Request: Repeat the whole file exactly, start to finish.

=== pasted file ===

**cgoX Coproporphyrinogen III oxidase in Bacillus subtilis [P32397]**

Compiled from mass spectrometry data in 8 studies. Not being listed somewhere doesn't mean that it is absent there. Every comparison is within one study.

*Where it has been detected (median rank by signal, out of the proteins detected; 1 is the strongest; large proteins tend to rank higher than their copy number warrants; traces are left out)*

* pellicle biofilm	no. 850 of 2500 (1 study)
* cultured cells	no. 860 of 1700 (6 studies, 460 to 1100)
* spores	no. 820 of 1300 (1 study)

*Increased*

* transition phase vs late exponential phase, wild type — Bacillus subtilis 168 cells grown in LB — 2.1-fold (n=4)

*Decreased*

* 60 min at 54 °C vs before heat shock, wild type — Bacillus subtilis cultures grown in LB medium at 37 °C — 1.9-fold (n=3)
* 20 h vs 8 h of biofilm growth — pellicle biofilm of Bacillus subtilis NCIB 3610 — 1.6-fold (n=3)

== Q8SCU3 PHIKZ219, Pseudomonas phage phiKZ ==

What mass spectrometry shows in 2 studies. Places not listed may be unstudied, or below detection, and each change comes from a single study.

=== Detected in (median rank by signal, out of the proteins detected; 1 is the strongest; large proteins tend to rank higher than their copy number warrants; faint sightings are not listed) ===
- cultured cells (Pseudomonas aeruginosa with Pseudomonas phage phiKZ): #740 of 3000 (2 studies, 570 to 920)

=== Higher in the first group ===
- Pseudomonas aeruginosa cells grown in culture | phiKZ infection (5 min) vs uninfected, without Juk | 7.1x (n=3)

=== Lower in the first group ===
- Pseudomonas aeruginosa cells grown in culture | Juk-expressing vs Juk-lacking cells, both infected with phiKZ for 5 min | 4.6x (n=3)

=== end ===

**cgoX Coproporphyrinogen III oxidase in Bacillus subtilis [P32397]**

Compiled from mass spectrometry data in 8 studies. Not being listed somewhere doesn't mean that it is absent there. Every comparison is within one study.

*Where it has been detected (median rank by signal, out of the proteins detected; 1 is the strongest; large proteins tend to rank higher than their copy number warrants; traces are left out)*

* pellicle biofilm	no. 850 of 2500 (1 study)
* cultured cells	no. 860 of 1700 (6 studies, 460 to 1100)
* spores	no. 820 of 1300 (1 study)

*Increased*

* transition phase vs late exponential phase, wild type — Bacillus subtilis 168 cells grown in LB — 2.1-fold (n=4)

*Decreased*

* 60 min at 54 °C vs before heat shock, wild type — Bacillus subtilis cultures grown in LB medium at 37 °C — 1.9-fold (n=3)
* 20 h vs 8 h of biofilm growth — pellicle biofilm of Bacillus subtilis NCIB 3610 — 1.6-fold (n=3)

== Q8SCU3 PHIKZ219, Pseudomonas phage phiKZ ==

What mass spectrometry shows in 2 studies. Places not listed may be unstudied, or below detection, and each change comes from a single study.

=== Detected in (median rank by signal, out of the proteins detected; 1 is the strongest; large proteins tend to rank higher than their copy number warrants; faint sightings are not listed) ===
- cultured cells (Pseudomonas aeruginosa with Pseudomonas phage phiKZ): #740 of 3000 (2 studies, 570 to 920)

=== Higher in the first group ===
- Pseudomonas aeruginosa cells grown in culture | phiKZ infection (5 min) vs uninfected, without Juk | 7.1x (n=3)

=== Lower in the first group ===
- Pseudomonas aeruginosa cells grown in culture | Juk-expressing vs Juk-lacking cells, both infected with phiKZ for 5 min | 4.6x (n=3)